Rachel Douglas' timely study offers remarkably insightful close readings of a writer who has for too long remained unknown to all but a few specialists. Moving decisively beyond earlier models of genetic criticism, Douglas' striking proposition is to analyze 'rewriting' as a primary dimension of Franketienne's literary productivity. Under Douglas' thoughtful gaze, Spiralism stands revealed as a literature in perpetual movement and self-refashioning, one of outrageous invention and exuberant expressivity that alone has the imaginative resources to articulate the unfathomable terror and beauty of Haitian modernity. -- Nick Nesbitt, Senior Lecturer in French, School of Language and Literature at the University of Aberdeen An assured and lively study of a neglected writer. Douglas breaks new ground in her analysis of the role of rewriting in Franketienne's work; her book marks an important contribution to francophone postcolonial studies, and will be of significant interest to scholars of Caribbean literature in the broadest sense. -- Maeve McCusker, Senior Lecturer in French Studies and Chair of the Postcolonial Research Forum at Queens University Belfast Douglas's study becomes a meticulous reading of various editions of Franketienne's works in order to illustrate the 'principal dynamics of a spiralist literary aesthetic.' Research in African Literatures In Franketienne and Rewriting Rachel Douglas presents an elegant overview of Haitian spiralist writer Franketienne's literary praxis...In each of these chapters Douglas is faced with the challenge of establishing critical order while respecting the deliberate chaos of Franketienne's aesthetic. Her manner of engaging with the spiralic nature of both the individual works and the whole of Franketienne's corpus is commendable. In her Conclusion, Douglas very generously suggests myriad directions for future study that might build on her work, moving beyond analysis of Franketienne's corpus to explorations of the specific practices of other Caribbean rewriters. Project Muse Rachel Douglas's book makes an excellent contribution to this still-nascent body of critical work. Taking the practice of rewriting as a marker of Franketienne's infinitive inventiveness and of the changing contexts in which he writes, Douglas argues very persuasively that the author's work should not be read as static entity, but as a fluid, ever-evolving phenomenon... Douglas excels particularly in relating textual analysis to the social and political contexts of writing... This well written, assured and perceptive study will be an important point of reference for future research on Franketienne, and should also serve to encourage the incorporation of his searching, complex, yet curiously lucid work into Francophone, Caribbean, and postcolonial reading lists. Modern and Contemporary France Few contemporary authors have produced such a challenging - and fascinating - literary oeuvre as Haitian author Franketienne, and Rachel Douglas' magisterial study is an invaluable source for anyone with an interest in Caribbean culture in general and Franketienne in particular. Douglas approaches Franketienne's corpus through the prism of rewriting, and convincingly argues that the act of rewriting proves invaluable to tracing the evolutions in the author's work at different moments in his personal, aesthetic and political trajectory... The study skilfully interweaves theoretical insights with a series of nuanced close readings of Franketienne's texts, which succeed in conveying the excitement of this prolific author's work... Beyond the book's evident appeal to Francophone and postcolonial literary and cultural specialists wishing to deepen their knowledge of the work of Franketienne, it will undoubtedly also be of interest to researchers working on book history, reception studies and translation studies. International Journal Of Francophone Studies In Franke'tienne and Rewriting Rachel Douglas presents an elegant overview of Haitian Spiralist writer Franke'tienne's literary praxis, connecting the author's near-obsessive revising to broader postcolonial Caribbean literary phenomena. Douglas's study offers a comparative analysis of five major works, emphasizing the ethical and the aesthetic perspectives. Oxford Journals In Franke'tienne and Rewriting Rachel Douglas presents an elegant overview of Haitian Spiralist writer Franke'tienne's literary praxis, connecting the author's 'near-obsessive' (p. 1) revising to broader postcolonial Caribbean literary phenomena Douglas rightly insists on the importance of fully contextualizing the works in question, considering them always with respect to the changing historical, socio-economic, and cultural realities of twentieth-century Haiti. In each of these chapters Douglas is faced with the challenge of establishing critical order while respecting the deliberate chaos of Franke'tienne's aesthetic. Her manner of engaging with the spiralic nature of both the individual works and the whole of Franke'tienne's corpus is commendable. In her Conclusion, Douglas very generously suggests myriad directions for future study that might build on her work, moving beyond analysis of Franke'tienne's corpus to explorations of the specific practices of other Caribbean rewriters Project Museshow more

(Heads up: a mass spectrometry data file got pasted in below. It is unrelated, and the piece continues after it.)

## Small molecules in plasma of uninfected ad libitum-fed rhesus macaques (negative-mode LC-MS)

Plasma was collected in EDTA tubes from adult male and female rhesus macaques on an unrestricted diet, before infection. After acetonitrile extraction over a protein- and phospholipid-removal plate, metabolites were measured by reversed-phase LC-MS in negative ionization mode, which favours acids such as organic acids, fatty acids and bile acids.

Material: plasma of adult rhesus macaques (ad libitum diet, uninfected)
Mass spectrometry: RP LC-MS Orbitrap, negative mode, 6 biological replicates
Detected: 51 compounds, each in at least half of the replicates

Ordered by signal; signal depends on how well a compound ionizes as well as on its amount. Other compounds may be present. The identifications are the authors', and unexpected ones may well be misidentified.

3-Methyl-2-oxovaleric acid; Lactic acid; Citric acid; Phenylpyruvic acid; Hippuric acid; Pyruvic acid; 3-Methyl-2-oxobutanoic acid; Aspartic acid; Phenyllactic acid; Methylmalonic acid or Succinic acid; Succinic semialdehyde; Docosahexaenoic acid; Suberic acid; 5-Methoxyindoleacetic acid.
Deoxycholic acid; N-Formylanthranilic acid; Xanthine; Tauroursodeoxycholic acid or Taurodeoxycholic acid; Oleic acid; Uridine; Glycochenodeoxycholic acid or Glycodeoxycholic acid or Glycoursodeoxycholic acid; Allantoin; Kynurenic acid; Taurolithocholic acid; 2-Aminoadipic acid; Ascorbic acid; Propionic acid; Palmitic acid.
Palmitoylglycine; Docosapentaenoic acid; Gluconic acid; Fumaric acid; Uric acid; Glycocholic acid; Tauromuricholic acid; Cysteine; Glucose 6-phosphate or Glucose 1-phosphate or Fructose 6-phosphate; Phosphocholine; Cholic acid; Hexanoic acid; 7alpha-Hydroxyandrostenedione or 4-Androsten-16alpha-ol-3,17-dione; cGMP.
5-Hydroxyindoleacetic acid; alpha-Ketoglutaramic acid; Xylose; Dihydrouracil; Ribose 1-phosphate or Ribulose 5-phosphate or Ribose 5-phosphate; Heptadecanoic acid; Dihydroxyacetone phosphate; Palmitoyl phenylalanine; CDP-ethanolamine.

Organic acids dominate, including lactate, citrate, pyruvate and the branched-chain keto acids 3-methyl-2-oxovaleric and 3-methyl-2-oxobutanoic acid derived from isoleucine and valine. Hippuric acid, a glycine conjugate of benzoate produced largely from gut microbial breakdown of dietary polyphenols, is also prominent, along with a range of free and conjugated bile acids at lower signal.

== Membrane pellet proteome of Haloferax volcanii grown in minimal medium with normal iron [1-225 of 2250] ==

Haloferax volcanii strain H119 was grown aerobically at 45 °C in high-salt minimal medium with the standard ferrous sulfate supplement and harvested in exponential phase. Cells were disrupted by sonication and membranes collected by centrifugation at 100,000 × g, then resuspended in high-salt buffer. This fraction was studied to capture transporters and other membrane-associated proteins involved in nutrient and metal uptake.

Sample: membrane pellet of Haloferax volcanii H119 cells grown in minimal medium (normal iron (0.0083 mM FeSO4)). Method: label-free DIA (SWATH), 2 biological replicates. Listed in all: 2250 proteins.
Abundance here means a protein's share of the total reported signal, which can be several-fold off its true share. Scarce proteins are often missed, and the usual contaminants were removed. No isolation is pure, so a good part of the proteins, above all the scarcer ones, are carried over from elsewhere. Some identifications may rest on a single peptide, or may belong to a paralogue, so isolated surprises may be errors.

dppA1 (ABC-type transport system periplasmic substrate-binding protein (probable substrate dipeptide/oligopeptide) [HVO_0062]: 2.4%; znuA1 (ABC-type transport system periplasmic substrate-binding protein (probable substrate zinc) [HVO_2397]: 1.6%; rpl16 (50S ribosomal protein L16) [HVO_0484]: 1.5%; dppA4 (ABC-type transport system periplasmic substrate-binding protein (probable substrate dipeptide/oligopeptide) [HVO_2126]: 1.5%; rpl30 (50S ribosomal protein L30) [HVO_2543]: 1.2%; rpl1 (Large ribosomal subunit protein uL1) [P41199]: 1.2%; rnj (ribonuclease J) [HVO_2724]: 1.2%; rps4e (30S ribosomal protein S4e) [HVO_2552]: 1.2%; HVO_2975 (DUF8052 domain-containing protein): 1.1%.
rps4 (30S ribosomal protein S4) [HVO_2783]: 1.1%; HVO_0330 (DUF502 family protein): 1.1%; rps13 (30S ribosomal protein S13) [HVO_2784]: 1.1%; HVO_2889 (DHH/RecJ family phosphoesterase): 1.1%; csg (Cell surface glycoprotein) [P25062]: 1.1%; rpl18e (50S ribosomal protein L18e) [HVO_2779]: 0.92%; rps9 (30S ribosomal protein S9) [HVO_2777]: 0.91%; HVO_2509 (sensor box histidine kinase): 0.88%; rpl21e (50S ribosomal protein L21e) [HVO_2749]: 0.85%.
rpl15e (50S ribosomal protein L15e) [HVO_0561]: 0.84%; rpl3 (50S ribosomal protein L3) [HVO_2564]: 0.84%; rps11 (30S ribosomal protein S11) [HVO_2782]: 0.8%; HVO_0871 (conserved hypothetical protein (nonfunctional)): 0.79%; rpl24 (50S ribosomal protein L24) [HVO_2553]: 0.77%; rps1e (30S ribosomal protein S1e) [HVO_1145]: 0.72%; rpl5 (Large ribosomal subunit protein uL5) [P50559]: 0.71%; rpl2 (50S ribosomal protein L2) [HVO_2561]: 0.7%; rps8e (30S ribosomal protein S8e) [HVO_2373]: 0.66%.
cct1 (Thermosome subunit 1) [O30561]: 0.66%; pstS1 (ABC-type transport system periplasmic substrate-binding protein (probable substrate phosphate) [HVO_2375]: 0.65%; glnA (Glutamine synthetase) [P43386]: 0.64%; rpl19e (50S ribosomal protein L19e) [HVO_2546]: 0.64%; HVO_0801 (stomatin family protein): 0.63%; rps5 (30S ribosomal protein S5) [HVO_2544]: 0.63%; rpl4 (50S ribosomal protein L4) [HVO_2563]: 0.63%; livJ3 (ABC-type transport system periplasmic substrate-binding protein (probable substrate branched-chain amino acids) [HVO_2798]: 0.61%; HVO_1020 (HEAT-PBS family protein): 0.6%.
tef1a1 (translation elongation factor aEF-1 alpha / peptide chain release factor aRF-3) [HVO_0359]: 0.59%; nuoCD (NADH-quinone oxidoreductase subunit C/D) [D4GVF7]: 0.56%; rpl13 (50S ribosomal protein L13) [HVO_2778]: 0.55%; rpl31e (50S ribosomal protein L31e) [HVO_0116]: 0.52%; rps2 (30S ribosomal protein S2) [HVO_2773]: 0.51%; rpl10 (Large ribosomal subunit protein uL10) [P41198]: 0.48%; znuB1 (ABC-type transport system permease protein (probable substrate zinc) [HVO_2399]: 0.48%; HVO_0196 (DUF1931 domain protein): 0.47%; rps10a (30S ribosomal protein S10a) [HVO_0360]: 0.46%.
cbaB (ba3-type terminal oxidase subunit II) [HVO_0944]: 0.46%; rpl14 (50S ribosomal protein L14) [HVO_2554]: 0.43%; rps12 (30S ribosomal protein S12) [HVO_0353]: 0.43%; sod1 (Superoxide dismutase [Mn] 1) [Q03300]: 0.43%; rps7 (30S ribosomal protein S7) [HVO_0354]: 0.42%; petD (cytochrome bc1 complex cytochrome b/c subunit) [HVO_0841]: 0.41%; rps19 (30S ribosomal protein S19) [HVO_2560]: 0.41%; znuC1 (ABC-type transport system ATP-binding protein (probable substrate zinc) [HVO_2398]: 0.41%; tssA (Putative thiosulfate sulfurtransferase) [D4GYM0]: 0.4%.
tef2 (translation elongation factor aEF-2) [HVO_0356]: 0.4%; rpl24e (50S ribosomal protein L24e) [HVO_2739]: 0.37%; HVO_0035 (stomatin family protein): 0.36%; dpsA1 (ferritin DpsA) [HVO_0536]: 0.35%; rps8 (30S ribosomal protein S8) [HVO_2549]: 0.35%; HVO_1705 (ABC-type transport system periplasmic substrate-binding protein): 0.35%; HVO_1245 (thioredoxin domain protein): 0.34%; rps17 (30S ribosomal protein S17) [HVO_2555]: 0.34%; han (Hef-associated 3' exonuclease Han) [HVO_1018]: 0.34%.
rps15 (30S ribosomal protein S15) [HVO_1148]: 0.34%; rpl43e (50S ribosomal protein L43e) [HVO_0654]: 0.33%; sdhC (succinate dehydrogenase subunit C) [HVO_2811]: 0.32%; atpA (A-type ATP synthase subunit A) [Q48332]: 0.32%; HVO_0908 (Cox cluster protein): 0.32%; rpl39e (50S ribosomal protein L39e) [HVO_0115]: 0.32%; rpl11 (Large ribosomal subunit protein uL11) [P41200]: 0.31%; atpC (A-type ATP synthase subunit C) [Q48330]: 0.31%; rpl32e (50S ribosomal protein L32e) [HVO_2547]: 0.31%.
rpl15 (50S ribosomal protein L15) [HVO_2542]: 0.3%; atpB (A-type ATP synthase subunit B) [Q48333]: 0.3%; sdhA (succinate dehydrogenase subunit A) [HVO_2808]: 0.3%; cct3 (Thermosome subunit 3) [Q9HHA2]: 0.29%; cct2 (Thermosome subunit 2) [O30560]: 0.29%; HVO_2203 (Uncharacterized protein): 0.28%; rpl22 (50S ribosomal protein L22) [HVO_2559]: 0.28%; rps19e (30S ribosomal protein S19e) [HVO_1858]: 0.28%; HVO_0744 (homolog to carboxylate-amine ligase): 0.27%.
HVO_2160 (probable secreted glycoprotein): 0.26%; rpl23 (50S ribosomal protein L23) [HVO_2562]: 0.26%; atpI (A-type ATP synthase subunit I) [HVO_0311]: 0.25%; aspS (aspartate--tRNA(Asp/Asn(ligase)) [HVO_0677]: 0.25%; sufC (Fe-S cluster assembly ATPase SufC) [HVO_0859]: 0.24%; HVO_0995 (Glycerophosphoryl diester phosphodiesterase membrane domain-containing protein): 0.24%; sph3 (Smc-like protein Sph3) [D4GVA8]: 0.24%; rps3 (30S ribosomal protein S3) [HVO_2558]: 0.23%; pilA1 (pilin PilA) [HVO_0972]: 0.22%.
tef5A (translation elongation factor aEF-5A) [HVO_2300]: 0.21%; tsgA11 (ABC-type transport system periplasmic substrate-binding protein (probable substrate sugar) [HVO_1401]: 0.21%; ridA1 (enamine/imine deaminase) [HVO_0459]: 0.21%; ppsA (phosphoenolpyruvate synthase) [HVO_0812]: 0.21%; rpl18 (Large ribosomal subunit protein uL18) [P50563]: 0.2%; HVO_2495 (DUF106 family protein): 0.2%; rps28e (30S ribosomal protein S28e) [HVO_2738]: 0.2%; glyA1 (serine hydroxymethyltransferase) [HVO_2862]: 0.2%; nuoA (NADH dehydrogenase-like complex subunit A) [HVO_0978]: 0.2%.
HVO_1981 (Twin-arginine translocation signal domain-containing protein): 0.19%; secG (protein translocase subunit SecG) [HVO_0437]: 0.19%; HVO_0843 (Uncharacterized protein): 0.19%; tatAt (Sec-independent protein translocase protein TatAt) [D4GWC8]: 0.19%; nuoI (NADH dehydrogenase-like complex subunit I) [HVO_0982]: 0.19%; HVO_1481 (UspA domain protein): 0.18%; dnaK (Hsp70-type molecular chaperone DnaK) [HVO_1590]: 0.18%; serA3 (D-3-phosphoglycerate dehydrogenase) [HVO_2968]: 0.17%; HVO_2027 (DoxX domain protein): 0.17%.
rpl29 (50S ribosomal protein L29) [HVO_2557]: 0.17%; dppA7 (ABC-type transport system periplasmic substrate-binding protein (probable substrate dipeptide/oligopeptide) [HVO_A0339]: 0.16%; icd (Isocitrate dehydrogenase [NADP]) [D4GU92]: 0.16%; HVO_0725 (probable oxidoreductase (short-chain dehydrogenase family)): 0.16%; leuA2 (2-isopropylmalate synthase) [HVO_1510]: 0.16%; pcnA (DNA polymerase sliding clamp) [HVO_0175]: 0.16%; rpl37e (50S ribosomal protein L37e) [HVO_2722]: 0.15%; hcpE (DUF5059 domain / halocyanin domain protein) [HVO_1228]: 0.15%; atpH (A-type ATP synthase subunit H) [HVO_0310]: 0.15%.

Table of contents

Chapter 1 Introduction Chapter 2 The Birth and Continuation of a Practice of Rewriting: Dezafi (1975) - Les Affres d'un defi (1979) - Dezafi (2002) Chapter 3 Renewing the First Works: Mur a crever (1968) - Mur a crever (1995); Ultravocal (1972) - Ultravocal (1995) Chapter 4 Representations of Cannibals: L'Oiseau schizophone (1993) - Les Metamorphoses de l'oiseau schizophone (1996-7) Chapter 5 Processes of Rewriting Exemplified: L'Oiseau schizophone (1993) - Les Metamorphoses de l'oiseau schizophone (1996-7) Chapter 6 Conclusionshow more